"Trust me friend a hundred years goes faster than you think. So don't blink." - Kenny Chesney (Chris Wallin and Casey Beathard - songwriters)
In 1992, I attended my first national mailing conference. I was intimidated by the attendees who were experienced managers, and clearly knew what they were doing. My introvert side won out, and I kept to myself as much as possible.
On the last day, at the last class, one of the older attendees introduced himself to me. He invited me to a reception, where he introduced me to even more people. The other managers welcomed me to their group. We exchanged business cards and phone numbers (no email back then), and promised to stay in touch.
Several people kept the promise, and a close circle of friends developed, including the people in the photo at the top of this post. Craig, Jeff, Jim, Paul and I were from different parts of the country, and conferences were the only time we’d see each other. Paul morphed into my mentor, encouraging me to become a presenter and making even more introductions to people who would shape my career.
In my mind, that was last year. Or just a few years ago. Certainly not 25 years ago. After all, we haven’t changed that much. Have we?
This week, Paul and Jeff joined me at the National Postal Forum in Baltimore. Paul’s retired, but still giving me advice. And Jeff’s working with me at The Berkshire Company as a consultant. It was a great reunion, memorialized in a new group photo.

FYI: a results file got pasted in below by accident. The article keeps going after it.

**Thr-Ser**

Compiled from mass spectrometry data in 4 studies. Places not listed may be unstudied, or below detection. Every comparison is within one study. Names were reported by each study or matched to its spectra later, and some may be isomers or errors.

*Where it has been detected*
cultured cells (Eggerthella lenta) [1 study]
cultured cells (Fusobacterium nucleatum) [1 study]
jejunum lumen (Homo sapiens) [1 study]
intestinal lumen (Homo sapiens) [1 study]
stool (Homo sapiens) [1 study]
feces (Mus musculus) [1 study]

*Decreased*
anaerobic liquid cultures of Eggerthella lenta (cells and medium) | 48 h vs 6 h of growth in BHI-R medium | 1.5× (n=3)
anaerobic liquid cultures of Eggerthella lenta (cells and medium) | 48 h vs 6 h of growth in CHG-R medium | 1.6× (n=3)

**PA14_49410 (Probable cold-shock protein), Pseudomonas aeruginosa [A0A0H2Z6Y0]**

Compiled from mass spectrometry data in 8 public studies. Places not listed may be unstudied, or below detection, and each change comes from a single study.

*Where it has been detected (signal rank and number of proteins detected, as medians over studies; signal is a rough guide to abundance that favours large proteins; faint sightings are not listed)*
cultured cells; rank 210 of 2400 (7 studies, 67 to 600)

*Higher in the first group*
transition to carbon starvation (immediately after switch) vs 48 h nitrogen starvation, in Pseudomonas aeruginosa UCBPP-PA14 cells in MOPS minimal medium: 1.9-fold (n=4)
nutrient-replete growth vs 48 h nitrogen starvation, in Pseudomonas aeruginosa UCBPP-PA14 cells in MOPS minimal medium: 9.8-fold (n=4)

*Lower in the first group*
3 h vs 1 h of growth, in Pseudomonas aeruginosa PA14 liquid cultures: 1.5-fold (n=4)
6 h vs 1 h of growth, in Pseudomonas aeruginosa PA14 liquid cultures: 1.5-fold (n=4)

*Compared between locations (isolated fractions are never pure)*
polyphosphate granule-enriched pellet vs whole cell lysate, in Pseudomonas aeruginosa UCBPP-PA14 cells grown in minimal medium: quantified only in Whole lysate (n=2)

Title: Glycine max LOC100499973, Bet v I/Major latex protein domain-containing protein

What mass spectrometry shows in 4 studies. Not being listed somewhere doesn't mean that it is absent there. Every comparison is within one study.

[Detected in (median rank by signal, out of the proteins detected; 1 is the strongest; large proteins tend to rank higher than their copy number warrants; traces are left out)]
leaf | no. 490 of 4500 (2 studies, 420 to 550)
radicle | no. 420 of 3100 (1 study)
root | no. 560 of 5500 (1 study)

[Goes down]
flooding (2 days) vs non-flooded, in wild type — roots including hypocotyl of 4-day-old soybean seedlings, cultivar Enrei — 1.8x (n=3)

Even when viewed through my favorite pair of rose-colored glasses, the changes are obvious. We’re now the senior managers responsible for guiding the younger attendees – including those who weren’t born we first met. Where did the time go? And how white is my beard?
The number of hours in a day, and the number of days in the year are constant – and relative. The earth spins on its axis and revolves around the sun at steady rates. Unless we find a way to travel at the speed of light, we’ll all age at the pace.
But Einstein’s theory only dealt with the laws of physics – not our emotions. When we’re stuck in a tough situation, the clock seems to slow down, even stop. Yet the moments we enjoy are over too quickly – gone in the blink of an eye.
There’s a remedy to extending the joyful times – mindfulness. When you’re experiencing something special, be present in the moment. Drive out distracting thoughts of future plans. Stop worrying about other problems for a few seconds. Don’t try and capture your feelings in a post on social media, but capture them in your mind.
What’s something special? Some are obvious – celebrations, milestone events and once-in-a-lifetime occurrences. Some sneak up on us – a quiet moment with the one we love, taking a chance on something new, or a dinner with dear friends. Every one of those could create a memory that we carry for the rest of our lives.
We must keep our eyes open. More importantly, we must keep our minds and hearts open and ready. Open to be aware of the extraordinary in our ordinary lives, and ready to be mindful of those moments.